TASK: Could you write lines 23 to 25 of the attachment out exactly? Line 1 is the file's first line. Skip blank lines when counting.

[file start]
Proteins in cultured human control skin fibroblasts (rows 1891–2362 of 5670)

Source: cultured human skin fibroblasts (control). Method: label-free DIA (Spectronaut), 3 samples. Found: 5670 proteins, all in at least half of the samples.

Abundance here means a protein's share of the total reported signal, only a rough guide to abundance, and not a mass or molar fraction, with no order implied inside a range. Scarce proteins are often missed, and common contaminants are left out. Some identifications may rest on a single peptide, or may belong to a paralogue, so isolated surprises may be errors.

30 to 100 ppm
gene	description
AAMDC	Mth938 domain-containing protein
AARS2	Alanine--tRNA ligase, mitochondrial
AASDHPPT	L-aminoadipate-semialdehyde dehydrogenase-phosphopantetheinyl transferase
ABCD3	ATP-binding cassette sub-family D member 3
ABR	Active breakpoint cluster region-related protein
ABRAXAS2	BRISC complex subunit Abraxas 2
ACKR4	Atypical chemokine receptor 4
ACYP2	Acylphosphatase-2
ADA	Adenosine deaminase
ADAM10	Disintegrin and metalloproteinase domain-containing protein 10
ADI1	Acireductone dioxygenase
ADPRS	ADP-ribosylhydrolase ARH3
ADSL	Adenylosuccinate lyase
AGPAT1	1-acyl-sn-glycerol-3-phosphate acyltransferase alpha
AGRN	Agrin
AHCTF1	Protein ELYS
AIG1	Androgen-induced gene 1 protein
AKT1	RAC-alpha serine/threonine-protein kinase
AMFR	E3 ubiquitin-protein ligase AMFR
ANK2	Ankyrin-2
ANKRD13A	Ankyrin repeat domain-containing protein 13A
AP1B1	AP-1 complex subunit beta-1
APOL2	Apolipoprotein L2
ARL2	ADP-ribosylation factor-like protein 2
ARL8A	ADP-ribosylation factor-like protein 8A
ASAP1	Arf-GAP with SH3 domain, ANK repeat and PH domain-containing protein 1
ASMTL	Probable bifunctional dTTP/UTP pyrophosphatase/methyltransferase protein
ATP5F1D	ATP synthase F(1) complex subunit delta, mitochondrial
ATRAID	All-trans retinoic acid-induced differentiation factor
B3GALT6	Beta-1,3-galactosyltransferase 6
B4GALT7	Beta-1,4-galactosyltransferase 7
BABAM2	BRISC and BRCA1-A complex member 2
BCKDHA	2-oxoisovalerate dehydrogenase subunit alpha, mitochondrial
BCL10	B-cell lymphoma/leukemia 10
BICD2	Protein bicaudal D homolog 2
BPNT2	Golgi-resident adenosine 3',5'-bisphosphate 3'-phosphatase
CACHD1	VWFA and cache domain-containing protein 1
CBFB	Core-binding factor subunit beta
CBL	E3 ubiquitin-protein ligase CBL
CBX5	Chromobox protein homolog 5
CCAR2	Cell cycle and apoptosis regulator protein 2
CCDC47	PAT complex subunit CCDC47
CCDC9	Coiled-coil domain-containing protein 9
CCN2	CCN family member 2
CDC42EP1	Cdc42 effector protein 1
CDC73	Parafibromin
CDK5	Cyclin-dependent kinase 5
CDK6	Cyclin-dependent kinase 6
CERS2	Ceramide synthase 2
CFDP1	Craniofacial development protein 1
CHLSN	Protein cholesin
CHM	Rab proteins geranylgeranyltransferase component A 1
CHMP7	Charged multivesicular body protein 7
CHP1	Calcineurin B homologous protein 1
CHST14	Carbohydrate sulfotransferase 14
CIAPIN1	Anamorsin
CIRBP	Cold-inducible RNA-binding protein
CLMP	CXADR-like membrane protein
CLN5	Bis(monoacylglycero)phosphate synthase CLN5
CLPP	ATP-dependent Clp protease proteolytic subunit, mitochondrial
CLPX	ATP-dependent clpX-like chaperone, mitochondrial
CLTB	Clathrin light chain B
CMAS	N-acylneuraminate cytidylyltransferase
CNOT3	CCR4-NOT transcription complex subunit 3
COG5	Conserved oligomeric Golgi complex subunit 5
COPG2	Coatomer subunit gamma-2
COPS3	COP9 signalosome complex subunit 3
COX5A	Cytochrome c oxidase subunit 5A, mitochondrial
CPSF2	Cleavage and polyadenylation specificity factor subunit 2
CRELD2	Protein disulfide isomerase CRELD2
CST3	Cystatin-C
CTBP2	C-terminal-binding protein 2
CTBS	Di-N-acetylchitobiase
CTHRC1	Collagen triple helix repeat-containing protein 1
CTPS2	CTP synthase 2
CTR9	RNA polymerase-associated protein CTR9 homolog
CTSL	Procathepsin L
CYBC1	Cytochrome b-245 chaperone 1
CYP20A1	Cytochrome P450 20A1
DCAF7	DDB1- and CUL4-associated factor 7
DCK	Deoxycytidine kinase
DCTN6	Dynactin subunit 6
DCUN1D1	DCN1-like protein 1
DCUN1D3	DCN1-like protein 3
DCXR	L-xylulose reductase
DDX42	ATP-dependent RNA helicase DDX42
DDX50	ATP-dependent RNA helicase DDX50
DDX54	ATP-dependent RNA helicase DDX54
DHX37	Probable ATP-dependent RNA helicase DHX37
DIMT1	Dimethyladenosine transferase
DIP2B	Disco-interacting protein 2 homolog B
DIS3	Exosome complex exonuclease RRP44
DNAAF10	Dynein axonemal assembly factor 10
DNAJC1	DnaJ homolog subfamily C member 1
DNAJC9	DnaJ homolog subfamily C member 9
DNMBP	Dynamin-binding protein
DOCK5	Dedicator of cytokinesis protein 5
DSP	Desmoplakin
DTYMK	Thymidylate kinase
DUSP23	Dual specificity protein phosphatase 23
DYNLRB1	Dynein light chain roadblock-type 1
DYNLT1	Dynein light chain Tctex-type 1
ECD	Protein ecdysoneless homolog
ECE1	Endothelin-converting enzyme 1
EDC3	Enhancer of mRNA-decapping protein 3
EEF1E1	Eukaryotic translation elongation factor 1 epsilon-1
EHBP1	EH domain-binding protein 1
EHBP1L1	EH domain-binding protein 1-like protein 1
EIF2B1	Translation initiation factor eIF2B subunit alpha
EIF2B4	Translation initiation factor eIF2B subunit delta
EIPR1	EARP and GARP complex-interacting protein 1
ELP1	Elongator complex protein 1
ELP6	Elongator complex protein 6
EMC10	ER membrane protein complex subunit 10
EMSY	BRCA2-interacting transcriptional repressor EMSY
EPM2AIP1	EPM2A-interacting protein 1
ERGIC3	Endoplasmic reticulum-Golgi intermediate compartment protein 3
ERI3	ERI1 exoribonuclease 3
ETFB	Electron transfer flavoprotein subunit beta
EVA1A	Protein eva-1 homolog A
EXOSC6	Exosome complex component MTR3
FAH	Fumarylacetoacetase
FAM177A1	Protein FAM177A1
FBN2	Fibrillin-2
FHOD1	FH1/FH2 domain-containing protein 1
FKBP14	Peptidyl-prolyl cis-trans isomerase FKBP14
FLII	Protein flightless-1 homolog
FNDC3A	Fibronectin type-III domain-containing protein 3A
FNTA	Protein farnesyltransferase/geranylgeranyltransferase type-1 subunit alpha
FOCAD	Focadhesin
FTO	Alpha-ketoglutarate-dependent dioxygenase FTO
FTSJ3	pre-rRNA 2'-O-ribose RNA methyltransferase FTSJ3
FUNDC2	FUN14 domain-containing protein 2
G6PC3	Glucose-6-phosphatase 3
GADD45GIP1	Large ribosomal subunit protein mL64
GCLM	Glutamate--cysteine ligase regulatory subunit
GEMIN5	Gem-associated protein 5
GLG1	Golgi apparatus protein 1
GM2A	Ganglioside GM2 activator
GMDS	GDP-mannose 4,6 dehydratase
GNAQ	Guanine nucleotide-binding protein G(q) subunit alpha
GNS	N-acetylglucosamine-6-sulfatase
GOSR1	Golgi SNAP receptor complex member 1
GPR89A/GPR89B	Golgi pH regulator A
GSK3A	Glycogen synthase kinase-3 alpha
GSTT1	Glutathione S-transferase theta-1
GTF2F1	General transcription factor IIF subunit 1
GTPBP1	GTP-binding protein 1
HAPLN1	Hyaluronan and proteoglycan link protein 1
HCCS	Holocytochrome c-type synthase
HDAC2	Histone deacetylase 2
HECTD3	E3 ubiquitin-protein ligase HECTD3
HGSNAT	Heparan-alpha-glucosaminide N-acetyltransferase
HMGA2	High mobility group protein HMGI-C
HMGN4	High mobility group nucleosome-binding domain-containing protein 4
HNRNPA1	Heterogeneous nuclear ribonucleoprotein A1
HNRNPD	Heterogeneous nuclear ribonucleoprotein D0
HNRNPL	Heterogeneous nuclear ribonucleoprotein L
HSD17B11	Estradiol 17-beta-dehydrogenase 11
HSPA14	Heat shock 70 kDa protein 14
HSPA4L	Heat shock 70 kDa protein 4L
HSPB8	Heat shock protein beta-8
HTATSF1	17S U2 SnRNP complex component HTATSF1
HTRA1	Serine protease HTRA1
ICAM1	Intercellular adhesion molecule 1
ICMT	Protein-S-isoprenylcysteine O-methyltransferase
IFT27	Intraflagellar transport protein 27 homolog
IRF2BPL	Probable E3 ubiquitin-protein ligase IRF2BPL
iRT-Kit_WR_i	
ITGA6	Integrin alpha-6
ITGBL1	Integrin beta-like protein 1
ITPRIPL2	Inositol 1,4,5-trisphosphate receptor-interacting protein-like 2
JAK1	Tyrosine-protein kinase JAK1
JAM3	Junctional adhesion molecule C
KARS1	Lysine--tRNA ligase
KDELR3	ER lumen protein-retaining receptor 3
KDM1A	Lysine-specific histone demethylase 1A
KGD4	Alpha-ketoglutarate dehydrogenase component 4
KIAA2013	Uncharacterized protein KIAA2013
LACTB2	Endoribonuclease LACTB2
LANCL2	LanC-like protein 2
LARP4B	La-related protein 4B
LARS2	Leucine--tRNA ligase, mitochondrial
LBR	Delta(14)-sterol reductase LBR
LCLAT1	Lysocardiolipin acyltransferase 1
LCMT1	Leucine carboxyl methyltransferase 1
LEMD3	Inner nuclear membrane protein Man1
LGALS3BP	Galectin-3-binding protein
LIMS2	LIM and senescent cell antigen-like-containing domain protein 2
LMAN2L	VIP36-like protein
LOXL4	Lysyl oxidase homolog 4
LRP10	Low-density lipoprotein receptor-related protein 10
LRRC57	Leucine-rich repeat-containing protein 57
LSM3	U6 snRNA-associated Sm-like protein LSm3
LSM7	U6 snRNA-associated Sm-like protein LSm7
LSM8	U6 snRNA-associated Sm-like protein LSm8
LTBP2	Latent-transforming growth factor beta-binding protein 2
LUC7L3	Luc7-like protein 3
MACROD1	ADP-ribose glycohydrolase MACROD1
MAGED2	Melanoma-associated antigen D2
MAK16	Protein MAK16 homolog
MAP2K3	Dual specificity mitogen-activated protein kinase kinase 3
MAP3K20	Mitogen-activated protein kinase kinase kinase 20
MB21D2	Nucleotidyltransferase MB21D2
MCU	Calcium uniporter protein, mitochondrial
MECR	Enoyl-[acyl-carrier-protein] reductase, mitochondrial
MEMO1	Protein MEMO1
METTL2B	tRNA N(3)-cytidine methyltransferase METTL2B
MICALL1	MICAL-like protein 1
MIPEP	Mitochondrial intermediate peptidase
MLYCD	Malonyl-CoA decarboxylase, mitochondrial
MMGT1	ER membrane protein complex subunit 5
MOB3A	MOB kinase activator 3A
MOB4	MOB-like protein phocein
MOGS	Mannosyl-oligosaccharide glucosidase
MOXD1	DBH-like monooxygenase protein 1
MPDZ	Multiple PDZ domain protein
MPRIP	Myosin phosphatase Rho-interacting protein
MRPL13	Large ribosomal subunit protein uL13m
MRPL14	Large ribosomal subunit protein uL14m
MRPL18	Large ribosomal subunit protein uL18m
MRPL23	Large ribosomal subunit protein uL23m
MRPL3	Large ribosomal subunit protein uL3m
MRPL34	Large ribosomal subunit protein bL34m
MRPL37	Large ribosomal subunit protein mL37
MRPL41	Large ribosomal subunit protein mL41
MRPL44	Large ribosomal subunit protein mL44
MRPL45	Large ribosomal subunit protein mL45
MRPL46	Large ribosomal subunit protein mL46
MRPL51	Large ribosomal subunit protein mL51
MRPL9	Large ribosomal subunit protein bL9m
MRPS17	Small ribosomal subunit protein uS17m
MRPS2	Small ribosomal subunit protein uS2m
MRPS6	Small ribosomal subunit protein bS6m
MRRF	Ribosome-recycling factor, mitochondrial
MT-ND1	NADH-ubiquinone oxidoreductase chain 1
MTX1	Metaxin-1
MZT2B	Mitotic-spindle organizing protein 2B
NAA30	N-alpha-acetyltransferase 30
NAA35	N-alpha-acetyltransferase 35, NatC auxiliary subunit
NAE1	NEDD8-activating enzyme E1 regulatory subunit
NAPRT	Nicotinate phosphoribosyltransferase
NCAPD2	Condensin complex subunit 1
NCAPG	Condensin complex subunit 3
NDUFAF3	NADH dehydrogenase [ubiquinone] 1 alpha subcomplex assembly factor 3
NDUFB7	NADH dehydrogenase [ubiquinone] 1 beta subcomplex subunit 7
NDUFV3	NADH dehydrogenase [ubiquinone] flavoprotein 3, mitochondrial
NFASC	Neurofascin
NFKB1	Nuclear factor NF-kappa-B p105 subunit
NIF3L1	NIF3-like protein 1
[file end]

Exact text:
AKT1	RAC-alpha serine/threonine-protein kinase
AMFR	E3 ubiquitin-protein ligase AMFR
ANK2	Ankyrin-2